"Tolerance and Intolerance in the History of Religious Liberty Jurisprudence in the United States and the Implementation of RFRA and RLUIPA." In Secularization, Desecularization, and Toleration. Vyacheslav, G Karpov and Manfred Svensson, eds. Palgrave MacMillan, 2020. Authored by Barbara A. McGraw and James T. Richardson.
"Religious Regulation in the United States." In Oxford Encyclopedia of Politics and Religion. Paul Djupe, Mark J. Rozell, and Ted G. Jelen, eds. Oxford University Press, 2020. Authored by Barbara A. McGraw and James T. Richardson.
Many Peoples, Many Faiths: Women and Men in the World Religions (Prentice-Hall and Routledge, 1999- , several editions). Authored by Robert S. Ellwood and Barbara A. McGraw. The eleventh edition was published in 2023.
“Cross-Cultural Leadership as Interfaith Leadership." In Interreligious Studies: Dispatches from an Emerging Field. Hans Gustafson, ed. Baylor University Press, 2020.
“Congressional Efforts to Defend and Extend Religious Freedom and the Law of Unintended Consequences.” In Religion – Staat – Gesellschaft: Journal for the Study of Beliefs and Worldviews. Gerhard Besier, ed. LIT Verlag, 2019. Authored by James T. Richardson and Barbara A. McGraw
“From Prison Religion to Interfaith Leadership for Institutional Change.” In Interreligious/Interfaith Studies: Defining a New Field. Eboo Patel, Jennifer Howe Peace, and Noah Silverman, eds. Beacon Press, 2018.
“Toward a Framework for Interfaith Leadership.” In Engaging Pedagogies in Catholic Higher Education (EPICHE). Vol 3, Issue 1 (2017).
The Wiley Blackwell Companion to Religion and Politics in the U.S. Barbara A. McGraw ed. John Wiley & Sons, Ltd. Barbara A. McGraw, ed. John Wiley & Sons, Ltd., 2016.
"Religious Pluralism at the Crossroads." In The Wiley-Blackwell Companion to Religion and Politics in the U.S. Barbara A. McGraw, ed. John Wiley & Sons, Ltd., 2016.
Taking Religious Pluralism Seriously: Spiritual Politics on America's Sacred Ground. Baylor University Press, 2005. Edited by Barbara A. McGraw and Jo Renee Formicola. This book was reviewed by Jon Meacham in the cover article of the December 25, 2005 "New York Times Book Review" as an "important new book." In that review, Mr. Meacham credited Professor McGraw with "coining the term 'America's Sacred Ground.'"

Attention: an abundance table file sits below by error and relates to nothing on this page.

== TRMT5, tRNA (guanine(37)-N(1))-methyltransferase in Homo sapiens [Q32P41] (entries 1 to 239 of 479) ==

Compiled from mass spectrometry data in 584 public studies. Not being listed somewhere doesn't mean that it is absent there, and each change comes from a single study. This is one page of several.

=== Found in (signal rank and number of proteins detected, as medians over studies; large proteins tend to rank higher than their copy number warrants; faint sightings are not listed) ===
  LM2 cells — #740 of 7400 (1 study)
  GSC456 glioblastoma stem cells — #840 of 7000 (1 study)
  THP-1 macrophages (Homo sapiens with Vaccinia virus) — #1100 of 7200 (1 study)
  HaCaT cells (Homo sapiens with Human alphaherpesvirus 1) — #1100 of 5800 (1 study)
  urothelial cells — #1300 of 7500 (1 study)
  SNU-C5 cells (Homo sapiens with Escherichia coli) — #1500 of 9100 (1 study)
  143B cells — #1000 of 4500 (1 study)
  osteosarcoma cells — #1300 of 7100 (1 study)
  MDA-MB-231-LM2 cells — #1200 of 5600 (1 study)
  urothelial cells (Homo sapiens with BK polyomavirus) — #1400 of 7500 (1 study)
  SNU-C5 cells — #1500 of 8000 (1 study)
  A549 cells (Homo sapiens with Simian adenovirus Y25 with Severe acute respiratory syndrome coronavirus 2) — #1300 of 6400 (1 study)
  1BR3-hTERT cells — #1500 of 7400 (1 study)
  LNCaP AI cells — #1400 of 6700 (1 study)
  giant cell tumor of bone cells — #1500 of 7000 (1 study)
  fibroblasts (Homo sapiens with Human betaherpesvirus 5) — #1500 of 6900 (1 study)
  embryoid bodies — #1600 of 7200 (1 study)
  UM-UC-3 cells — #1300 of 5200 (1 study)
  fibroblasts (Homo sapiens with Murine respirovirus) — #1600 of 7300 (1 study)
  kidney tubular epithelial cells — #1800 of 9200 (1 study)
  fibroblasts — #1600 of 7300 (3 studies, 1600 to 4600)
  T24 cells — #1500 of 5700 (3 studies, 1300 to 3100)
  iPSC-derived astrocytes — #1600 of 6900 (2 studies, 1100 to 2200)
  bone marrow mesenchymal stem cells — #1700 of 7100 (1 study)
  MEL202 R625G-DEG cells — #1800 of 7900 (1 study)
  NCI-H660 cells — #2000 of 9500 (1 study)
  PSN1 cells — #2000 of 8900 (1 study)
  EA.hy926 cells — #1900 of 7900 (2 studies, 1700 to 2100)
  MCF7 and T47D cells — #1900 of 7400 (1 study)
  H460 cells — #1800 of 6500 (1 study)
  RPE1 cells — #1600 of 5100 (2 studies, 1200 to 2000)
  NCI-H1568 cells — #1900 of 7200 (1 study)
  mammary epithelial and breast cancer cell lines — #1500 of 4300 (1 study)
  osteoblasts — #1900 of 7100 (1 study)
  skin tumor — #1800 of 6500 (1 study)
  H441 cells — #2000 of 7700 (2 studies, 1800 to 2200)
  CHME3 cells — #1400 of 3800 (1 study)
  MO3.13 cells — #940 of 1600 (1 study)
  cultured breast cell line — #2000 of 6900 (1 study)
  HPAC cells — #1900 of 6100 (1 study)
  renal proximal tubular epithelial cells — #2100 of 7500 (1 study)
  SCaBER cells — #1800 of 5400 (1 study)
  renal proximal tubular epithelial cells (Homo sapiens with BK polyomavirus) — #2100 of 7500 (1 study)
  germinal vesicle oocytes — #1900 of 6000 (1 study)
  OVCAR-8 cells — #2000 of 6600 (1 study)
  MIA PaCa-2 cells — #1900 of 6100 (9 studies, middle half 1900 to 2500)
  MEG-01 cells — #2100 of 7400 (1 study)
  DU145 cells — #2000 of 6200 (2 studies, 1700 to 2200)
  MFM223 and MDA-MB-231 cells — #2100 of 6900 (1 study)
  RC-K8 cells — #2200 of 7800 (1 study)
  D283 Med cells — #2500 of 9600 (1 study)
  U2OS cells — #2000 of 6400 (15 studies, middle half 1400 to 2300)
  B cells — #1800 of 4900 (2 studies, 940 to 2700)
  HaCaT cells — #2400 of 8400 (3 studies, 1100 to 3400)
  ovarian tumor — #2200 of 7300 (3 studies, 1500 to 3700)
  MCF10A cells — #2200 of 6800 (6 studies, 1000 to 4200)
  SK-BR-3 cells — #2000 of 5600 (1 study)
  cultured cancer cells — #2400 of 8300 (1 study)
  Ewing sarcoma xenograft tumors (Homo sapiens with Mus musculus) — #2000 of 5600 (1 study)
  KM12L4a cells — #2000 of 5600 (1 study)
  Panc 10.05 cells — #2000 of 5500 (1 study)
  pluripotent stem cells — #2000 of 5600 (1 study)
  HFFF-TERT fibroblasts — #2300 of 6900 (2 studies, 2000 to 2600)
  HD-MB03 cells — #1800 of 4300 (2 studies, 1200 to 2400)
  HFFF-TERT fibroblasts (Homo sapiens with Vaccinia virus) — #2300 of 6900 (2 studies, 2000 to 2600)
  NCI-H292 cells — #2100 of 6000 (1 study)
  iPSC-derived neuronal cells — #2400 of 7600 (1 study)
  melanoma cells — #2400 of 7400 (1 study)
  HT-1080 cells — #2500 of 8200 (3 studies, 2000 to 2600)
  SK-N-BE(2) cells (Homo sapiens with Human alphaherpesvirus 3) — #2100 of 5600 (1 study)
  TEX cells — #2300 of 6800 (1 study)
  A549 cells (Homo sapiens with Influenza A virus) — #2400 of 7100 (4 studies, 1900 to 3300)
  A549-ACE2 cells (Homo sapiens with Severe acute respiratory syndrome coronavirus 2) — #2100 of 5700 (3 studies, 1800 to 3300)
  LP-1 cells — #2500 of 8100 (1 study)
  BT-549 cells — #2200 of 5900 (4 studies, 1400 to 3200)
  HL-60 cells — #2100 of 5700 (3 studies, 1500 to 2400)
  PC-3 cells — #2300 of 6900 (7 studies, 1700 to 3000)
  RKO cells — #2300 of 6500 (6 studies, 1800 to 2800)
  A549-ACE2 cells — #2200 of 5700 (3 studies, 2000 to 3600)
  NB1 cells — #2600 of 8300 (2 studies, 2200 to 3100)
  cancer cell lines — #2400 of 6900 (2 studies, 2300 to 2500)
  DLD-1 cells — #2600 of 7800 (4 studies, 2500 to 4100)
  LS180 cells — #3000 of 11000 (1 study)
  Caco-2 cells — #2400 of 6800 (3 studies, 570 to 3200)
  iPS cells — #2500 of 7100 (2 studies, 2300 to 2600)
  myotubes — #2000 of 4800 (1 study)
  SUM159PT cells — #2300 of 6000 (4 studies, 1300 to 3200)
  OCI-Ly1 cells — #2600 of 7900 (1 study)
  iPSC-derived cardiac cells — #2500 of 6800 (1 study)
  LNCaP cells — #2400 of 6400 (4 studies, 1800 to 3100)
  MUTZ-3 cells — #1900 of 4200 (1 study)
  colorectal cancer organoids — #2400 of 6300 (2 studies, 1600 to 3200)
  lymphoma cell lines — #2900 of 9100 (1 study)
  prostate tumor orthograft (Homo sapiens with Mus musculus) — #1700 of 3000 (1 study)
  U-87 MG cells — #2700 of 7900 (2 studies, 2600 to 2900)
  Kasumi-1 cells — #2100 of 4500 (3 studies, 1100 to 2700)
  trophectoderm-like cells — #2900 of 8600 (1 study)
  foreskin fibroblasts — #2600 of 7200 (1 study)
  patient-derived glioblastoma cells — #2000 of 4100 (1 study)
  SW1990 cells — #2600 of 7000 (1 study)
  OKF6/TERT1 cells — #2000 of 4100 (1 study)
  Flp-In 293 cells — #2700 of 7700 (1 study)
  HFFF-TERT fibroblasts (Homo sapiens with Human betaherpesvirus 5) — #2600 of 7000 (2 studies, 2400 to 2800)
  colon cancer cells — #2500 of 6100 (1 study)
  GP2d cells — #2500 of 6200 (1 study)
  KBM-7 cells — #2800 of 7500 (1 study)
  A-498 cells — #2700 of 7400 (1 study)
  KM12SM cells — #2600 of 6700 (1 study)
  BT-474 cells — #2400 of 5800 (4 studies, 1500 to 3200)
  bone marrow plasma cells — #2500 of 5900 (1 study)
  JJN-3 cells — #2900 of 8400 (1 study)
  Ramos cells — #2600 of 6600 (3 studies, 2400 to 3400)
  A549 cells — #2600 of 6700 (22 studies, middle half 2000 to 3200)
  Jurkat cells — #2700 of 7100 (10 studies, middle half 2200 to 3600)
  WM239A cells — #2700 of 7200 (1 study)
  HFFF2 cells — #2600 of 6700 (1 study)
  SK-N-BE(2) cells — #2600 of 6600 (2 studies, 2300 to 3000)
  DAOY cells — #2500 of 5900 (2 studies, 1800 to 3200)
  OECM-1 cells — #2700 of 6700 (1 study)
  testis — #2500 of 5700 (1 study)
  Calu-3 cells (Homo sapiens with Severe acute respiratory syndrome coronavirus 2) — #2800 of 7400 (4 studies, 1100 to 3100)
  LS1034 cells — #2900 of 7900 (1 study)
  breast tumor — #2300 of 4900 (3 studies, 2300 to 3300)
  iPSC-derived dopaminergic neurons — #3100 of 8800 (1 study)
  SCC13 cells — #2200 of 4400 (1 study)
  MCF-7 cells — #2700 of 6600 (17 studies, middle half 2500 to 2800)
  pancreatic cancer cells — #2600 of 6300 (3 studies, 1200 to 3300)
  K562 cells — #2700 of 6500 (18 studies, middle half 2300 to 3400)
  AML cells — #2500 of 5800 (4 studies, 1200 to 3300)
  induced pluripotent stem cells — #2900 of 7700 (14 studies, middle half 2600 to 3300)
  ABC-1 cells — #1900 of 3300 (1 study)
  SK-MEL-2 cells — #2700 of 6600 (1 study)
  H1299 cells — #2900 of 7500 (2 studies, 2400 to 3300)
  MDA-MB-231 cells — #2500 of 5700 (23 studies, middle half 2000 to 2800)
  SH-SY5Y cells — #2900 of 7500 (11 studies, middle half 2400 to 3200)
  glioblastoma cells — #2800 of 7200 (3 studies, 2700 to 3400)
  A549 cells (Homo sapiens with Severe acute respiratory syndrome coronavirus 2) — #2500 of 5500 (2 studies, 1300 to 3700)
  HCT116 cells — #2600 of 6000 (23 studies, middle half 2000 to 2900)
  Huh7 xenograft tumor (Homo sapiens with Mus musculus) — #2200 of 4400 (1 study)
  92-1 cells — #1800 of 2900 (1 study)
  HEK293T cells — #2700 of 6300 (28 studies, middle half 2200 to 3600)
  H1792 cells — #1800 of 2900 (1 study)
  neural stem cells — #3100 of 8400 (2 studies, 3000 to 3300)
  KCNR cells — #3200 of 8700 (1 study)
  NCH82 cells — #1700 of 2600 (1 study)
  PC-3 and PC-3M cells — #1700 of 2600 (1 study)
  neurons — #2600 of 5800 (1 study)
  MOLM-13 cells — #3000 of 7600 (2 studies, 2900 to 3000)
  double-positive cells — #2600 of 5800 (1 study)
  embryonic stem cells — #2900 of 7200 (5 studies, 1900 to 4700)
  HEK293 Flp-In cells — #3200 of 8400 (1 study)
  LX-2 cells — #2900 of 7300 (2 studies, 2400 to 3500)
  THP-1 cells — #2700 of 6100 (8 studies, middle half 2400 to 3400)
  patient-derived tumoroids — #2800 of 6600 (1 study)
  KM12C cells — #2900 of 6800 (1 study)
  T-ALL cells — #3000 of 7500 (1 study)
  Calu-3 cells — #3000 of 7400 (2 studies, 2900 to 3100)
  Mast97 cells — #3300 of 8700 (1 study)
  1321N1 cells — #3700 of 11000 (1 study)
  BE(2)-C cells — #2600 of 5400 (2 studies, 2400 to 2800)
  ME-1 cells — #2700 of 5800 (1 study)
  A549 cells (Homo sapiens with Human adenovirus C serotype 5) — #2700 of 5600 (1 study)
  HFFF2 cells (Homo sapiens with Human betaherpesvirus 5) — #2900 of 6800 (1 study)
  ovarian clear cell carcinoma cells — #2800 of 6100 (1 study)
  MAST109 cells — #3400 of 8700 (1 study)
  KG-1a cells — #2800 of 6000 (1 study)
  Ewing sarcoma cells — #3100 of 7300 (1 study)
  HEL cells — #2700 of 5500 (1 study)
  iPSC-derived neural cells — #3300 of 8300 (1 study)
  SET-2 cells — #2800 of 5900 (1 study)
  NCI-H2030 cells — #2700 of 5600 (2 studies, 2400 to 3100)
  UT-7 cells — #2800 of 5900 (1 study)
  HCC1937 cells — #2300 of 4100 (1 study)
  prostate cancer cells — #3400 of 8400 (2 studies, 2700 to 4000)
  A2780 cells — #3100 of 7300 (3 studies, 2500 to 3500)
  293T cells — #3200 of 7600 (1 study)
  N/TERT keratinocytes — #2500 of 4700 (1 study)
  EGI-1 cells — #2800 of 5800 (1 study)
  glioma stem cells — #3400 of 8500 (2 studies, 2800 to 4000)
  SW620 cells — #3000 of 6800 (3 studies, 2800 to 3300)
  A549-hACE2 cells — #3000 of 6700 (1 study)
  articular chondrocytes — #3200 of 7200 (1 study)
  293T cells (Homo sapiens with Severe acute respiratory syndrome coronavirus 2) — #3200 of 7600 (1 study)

Rediscovering America’s Sacred Ground: Public Religion and Pursuit of the Good in a Pluralistic America. State University of New York Press, 2003. In this book, Dr. McGraw argues that a fundamental moral framework underlies the American political system––a framework she calls "America's Sacred Ground," which has religious pluralism at its heart. This is a framework for public discourse and law that moves the debate about the role of religion in public life beyond the false religious right/secular left dichotomy that currently prevails, shows that the American founders' seemingly conflicting positive and negative references to religion actually are not contradictory. America's many diverse voices were meant to contribute to public discourse on America's Sacred Ground.
In her capacity as a member of the Bar of the US Supreme Court, Dr. McGraw filed an amicus curiae brief in the Pledge of Allegiance case (Elk Grove Unified School District, et al. v. Newdow), in which she based her argument on the idea that the nation's shared value and unifying principle is pluralism.